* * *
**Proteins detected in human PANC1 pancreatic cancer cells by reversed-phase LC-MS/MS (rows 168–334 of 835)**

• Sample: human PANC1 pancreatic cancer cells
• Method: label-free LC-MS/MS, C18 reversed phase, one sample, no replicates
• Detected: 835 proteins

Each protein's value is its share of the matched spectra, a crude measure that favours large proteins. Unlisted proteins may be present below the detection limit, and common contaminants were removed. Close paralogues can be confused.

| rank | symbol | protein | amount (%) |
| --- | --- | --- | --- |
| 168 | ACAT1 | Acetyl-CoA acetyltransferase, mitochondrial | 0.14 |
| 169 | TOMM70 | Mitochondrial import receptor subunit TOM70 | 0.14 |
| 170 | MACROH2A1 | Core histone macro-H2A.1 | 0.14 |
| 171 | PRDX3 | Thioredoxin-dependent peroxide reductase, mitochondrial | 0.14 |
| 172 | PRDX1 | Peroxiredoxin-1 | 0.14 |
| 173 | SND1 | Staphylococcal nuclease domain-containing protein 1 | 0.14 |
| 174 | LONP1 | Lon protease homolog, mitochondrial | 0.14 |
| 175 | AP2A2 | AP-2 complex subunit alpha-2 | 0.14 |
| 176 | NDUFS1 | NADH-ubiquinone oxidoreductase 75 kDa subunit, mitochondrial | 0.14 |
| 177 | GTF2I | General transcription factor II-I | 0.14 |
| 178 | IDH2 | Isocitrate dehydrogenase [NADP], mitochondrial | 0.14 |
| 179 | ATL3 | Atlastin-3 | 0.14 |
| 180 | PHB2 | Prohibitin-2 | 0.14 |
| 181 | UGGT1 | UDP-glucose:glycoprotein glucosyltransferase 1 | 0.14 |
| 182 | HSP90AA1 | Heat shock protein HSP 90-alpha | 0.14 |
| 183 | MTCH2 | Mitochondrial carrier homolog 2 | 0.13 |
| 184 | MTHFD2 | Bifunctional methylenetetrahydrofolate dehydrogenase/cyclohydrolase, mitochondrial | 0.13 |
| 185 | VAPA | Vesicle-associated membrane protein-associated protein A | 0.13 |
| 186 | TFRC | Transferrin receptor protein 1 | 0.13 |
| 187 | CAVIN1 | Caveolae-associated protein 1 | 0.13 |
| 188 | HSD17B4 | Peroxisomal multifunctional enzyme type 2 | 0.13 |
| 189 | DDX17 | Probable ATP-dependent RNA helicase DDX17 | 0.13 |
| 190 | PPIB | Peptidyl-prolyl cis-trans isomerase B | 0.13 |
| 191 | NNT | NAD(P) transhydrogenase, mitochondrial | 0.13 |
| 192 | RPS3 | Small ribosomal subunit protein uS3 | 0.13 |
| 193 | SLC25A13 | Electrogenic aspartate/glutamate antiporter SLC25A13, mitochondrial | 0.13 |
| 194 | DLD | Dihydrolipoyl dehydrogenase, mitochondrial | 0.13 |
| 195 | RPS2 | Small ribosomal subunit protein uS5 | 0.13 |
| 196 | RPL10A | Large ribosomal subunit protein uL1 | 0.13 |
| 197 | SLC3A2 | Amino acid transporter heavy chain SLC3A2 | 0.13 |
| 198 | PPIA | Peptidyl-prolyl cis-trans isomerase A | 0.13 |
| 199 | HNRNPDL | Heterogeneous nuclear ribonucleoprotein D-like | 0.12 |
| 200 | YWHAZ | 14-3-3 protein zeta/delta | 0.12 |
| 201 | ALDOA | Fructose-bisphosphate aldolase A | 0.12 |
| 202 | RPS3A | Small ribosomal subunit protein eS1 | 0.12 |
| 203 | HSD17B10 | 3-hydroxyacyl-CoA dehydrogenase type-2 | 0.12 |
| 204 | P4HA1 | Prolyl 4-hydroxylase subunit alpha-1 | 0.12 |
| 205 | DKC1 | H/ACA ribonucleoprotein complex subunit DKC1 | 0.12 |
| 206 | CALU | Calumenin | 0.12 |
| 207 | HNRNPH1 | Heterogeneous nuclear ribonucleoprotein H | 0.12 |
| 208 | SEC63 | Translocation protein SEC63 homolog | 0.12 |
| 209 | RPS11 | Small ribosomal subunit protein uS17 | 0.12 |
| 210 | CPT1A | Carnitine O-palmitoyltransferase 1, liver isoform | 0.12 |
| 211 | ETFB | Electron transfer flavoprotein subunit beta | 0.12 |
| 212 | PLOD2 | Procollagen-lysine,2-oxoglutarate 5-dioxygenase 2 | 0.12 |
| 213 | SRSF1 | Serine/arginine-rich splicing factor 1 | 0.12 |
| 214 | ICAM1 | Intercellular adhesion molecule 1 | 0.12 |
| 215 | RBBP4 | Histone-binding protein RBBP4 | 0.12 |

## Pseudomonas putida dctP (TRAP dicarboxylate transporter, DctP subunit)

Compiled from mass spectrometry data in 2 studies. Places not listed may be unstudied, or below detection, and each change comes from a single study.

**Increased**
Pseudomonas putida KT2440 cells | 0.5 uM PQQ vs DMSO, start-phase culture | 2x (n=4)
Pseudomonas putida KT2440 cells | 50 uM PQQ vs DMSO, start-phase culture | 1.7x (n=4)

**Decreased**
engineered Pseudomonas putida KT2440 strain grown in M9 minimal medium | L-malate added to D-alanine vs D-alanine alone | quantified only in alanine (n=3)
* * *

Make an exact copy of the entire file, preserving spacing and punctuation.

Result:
**Proteins detected in human PANC1 pancreatic cancer cells by reversed-phase LC-MS/MS (rows 168–334 of 835)**

• Sample: human PANC1 pancreatic cancer cells
• Method: label-free LC-MS/MS, C18 reversed phase, one sample, no replicates
• Detected: 835 proteins

Each protein's value is its share of the matched spectra, a crude measure that favours large proteins. Unlisted proteins may be present below the detection limit, and common contaminants were removed. Close paralogues can be confused.

| rank | symbol | protein | amount (%) |
| --- | --- | --- | --- |
| 168 | ACAT1 | Acetyl-CoA acetyltransferase, mitochondrial | 0.14 |
| 169 | TOMM70 | Mitochondrial import receptor subunit TOM70 | 0.14 |
| 170 | MACROH2A1 | Core histone macro-H2A.1 | 0.14 |
| 171 | PRDX3 | Thioredoxin-dependent peroxide reductase, mitochondrial | 0.14 |
| 172 | PRDX1 | Peroxiredoxin-1 | 0.14 |
| 173 | SND1 | Staphylococcal nuclease domain-containing protein 1 | 0.14 |
| 174 | LONP1 | Lon protease homolog, mitochondrial | 0.14 |
| 175 | AP2A2 | AP-2 complex subunit alpha-2 | 0.14 |
| 176 | NDUFS1 | NADH-ubiquinone oxidoreductase 75 kDa subunit, mitochondrial | 0.14 |
| 177 | GTF2I | General transcription factor II-I | 0.14 |
| 178 | IDH2 | Isocitrate dehydrogenase [NADP], mitochondrial | 0.14 |
| 179 | ATL3 | Atlastin-3 | 0.14 |
| 180 | PHB2 | Prohibitin-2 | 0.14 |
| 181 | UGGT1 | UDP-glucose:glycoprotein glucosyltransferase 1 | 0.14 |
| 182 | HSP90AA1 | Heat shock protein HSP 90-alpha | 0.14 |
| 183 | MTCH2 | Mitochondrial carrier homolog 2 | 0.13 |
| 184 | MTHFD2 | Bifunctional methylenetetrahydrofolate dehydrogenase/cyclohydrolase, mitochondrial | 0.13 |
| 185 | VAPA | Vesicle-associated membrane protein-associated protein A | 0.13 |
| 186 | TFRC | Transferrin receptor protein 1 | 0.13 |
| 187 | CAVIN1 | Caveolae-associated protein 1 | 0.13 |
| 188 | HSD17B4 | Peroxisomal multifunctional enzyme type 2 | 0.13 |
| 189 | DDX17 | Probable ATP-dependent RNA helicase DDX17 | 0.13 |
| 190 | PPIB | Peptidyl-prolyl cis-trans isomerase B | 0.13 |
| 191 | NNT | NAD(P) transhydrogenase, mitochondrial | 0.13 |
| 192 | RPS3 | Small ribosomal subunit protein uS3 | 0.13 |
| 193 | SLC25A13 | Electrogenic aspartate/glutamate antiporter SLC25A13, mitochondrial | 0.13 |
| 194 | DLD | Dihydrolipoyl dehydrogenase, mitochondrial | 0.13 |
| 195 | RPS2 | Small ribosomal subunit protein uS5 | 0.13 |
| 196 | RPL10A | Large ribosomal subunit protein uL1 | 0.13 |
| 197 | SLC3A2 | Amino acid transporter heavy chain SLC3A2 | 0.13 |
| 198 | PPIA | Peptidyl-prolyl cis-trans isomerase A | 0.13 |
| 199 | HNRNPDL | Heterogeneous nuclear ribonucleoprotein D-like | 0.12 |
| 200 | YWHAZ | 14-3-3 protein zeta/delta | 0.12 |
| 201 | ALDOA | Fructose-bisphosphate aldolase A | 0.12 |
| 202 | RPS3A | Small ribosomal subunit protein eS1 | 0.12 |
| 203 | HSD17B10 | 3-hydroxyacyl-CoA dehydrogenase type-2 | 0.12 |
| 204 | P4HA1 | Prolyl 4-hydroxylase subunit alpha-1 | 0.12 |
| 205 | DKC1 | H/ACA ribonucleoprotein complex subunit DKC1 | 0.12 |
| 206 | CALU | Calumenin | 0.12 |
| 207 | HNRNPH1 | Heterogeneous nuclear ribonucleoprotein H | 0.12 |
| 208 | SEC63 | Translocation protein SEC63 homolog | 0.12 |
| 209 | RPS11 | Small ribosomal subunit protein uS17 | 0.12 |
| 210 | CPT1A | Carnitine O-palmitoyltransferase 1, liver isoform | 0.12 |
| 211 | ETFB | Electron transfer flavoprotein subunit beta | 0.12 |
| 212 | PLOD2 | Procollagen-lysine,2-oxoglutarate 5-dioxygenase 2 | 0.12 |
| 213 | SRSF1 | Serine/arginine-rich splicing factor 1 | 0.12 |
| 214 | ICAM1 | Intercellular adhesion molecule 1 | 0.12 |
| 215 | RBBP4 | Histone-binding protein RBBP4 | 0.12 |

## Pseudomonas putida dctP (TRAP dicarboxylate transporter, DctP subunit)

Compiled from mass spectrometry data in 2 studies. Places not listed may be unstudied, or below detection, and each change comes from a single study.

**Increased**
Pseudomonas putida KT2440 cells | 0.5 uM PQQ vs DMSO, start-phase culture | 2x (n=4)
Pseudomonas putida KT2440 cells | 50 uM PQQ vs DMSO, start-phase culture | 1.7x (n=4)

**Decreased**
engineered Pseudomonas putida KT2440 strain grown in M9 minimal medium | L-malate added to D-alanine vs D-alanine alone | quantified only in alanine (n=3)